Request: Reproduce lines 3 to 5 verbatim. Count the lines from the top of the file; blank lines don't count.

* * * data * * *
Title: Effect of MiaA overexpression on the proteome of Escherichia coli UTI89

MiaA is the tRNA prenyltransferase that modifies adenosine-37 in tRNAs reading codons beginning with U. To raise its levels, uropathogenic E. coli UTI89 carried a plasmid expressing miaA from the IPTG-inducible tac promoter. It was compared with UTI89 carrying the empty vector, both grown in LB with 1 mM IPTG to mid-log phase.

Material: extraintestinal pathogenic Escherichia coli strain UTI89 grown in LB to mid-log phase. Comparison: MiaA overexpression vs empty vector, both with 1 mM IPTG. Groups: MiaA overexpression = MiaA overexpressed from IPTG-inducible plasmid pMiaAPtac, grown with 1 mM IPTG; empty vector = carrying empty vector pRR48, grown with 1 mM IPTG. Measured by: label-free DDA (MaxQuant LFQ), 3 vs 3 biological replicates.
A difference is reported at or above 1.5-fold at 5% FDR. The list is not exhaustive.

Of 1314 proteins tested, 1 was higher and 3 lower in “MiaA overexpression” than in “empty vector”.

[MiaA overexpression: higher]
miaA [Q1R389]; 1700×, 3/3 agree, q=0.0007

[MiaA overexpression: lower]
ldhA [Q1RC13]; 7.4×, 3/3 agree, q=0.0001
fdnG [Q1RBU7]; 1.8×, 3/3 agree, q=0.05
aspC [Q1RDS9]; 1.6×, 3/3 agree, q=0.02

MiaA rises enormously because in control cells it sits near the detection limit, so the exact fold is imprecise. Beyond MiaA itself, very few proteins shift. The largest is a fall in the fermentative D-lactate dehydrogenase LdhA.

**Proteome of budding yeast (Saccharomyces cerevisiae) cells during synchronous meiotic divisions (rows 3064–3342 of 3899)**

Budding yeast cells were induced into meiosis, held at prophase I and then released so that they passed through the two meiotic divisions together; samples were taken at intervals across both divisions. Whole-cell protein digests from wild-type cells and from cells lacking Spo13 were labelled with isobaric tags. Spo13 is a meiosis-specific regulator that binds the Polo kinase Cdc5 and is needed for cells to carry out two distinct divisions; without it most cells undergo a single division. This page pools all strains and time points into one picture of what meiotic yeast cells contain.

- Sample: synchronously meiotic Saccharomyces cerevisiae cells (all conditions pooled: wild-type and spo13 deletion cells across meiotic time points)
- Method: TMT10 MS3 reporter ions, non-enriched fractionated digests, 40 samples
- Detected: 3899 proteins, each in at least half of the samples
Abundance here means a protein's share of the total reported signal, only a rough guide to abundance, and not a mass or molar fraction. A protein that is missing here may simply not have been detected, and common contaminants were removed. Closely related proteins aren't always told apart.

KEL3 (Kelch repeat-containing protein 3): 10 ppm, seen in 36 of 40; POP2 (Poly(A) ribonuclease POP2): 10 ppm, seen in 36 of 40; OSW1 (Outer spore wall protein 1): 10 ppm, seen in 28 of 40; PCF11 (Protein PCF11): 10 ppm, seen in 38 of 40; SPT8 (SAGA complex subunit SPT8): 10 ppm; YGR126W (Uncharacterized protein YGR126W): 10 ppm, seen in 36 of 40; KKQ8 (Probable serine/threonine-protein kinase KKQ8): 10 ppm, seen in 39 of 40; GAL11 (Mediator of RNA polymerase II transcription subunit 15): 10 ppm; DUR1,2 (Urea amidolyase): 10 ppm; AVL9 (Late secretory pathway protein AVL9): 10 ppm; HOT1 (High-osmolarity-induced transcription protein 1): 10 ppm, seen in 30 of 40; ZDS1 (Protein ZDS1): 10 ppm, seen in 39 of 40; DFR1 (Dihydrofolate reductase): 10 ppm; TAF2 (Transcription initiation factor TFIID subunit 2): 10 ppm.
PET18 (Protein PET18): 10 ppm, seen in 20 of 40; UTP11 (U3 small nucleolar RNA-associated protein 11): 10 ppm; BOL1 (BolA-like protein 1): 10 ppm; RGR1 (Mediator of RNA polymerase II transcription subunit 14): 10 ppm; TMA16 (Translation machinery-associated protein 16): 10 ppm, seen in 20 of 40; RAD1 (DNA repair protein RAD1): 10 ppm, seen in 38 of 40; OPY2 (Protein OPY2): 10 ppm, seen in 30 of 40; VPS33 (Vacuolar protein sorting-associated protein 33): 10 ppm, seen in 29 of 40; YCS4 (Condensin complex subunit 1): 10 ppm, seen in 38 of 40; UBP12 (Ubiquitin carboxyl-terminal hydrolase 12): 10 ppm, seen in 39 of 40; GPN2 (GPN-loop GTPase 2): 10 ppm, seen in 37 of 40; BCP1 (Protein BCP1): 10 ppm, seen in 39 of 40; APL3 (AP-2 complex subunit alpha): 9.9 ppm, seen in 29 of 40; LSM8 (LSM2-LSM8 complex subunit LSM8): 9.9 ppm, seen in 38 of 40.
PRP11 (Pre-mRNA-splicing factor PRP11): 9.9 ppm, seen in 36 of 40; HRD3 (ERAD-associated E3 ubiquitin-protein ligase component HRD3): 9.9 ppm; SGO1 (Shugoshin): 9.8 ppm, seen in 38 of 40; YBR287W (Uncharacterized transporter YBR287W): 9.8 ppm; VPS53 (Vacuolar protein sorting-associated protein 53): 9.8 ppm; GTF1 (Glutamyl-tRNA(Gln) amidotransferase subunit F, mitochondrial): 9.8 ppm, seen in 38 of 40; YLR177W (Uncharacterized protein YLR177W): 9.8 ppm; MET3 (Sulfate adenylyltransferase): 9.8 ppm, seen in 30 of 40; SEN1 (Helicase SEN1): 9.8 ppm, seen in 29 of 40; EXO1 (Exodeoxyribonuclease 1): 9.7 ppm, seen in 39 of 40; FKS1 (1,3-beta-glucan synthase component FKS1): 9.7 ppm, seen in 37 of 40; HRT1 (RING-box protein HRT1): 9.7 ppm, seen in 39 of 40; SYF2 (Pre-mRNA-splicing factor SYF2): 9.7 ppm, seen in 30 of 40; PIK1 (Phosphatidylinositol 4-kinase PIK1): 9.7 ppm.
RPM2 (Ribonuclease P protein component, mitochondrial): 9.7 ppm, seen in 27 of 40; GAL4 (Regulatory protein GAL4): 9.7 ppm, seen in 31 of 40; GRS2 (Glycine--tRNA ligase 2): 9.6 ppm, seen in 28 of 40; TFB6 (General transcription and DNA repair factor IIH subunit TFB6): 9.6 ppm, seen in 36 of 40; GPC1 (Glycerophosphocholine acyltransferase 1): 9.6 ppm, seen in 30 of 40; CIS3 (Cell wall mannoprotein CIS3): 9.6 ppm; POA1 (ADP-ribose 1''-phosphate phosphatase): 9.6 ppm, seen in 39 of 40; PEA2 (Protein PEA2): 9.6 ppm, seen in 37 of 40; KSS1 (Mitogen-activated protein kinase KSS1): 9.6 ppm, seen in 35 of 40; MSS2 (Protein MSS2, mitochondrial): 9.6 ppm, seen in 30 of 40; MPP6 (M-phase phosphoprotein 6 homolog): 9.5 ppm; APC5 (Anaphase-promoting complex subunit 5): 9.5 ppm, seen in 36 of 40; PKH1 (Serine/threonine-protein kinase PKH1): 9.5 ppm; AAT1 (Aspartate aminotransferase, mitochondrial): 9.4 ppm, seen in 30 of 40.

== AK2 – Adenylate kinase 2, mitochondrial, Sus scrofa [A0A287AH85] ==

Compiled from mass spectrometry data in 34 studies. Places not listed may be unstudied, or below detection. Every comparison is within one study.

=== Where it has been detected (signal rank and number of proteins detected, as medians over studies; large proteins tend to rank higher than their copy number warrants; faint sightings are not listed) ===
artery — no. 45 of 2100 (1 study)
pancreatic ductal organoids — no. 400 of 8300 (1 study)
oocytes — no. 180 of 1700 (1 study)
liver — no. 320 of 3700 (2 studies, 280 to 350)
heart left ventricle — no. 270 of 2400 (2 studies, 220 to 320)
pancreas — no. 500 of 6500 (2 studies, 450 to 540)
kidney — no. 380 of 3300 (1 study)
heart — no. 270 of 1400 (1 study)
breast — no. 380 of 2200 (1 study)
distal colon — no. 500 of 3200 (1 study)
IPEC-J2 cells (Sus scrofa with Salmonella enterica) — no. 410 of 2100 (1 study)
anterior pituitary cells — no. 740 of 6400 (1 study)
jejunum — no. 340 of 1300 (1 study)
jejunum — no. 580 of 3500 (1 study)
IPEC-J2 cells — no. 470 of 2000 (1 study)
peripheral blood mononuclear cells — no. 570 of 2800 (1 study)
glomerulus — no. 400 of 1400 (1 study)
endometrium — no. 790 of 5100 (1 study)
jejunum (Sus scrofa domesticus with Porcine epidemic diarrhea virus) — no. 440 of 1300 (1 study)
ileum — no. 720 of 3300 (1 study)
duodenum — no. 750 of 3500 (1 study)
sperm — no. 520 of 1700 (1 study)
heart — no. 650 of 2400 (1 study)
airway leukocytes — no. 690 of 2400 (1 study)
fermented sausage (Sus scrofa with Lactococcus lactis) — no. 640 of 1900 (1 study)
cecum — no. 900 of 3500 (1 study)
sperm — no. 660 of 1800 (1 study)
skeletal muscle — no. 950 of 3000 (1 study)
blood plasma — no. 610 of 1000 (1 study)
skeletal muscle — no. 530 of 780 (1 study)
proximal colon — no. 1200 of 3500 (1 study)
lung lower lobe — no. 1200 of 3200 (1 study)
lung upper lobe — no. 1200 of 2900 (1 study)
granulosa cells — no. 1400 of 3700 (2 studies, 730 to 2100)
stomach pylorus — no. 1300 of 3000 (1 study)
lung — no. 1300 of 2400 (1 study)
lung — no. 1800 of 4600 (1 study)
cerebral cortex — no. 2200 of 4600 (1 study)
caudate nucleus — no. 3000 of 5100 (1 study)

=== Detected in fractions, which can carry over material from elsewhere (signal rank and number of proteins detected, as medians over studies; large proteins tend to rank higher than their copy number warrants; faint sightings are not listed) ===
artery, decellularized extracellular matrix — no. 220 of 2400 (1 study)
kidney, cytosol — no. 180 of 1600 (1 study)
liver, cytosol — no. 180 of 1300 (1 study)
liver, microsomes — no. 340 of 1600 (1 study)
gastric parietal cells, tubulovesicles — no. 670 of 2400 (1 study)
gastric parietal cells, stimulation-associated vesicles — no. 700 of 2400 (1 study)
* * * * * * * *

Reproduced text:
Material: extraintestinal pathogenic Escherichia coli strain UTI89 grown in LB to mid-log phase. Comparison: MiaA overexpression vs empty vector, both with 1 mM IPTG. Groups: MiaA overexpression = MiaA overexpressed from IPTG-inducible plasmid pMiaAPtac, grown with 1 mM IPTG; empty vector = carrying empty vector pRR48, grown with 1 mM IPTG. Measured by: label-free DDA (MaxQuant LFQ), 3 vs 3 biological replicates.
A difference is reported at or above 1.5-fold at 5% FDR. The list is not exhaustive.

Of 1314 proteins tested, 1 was higher and 3 lower in “MiaA overexpression” than in “empty vector”.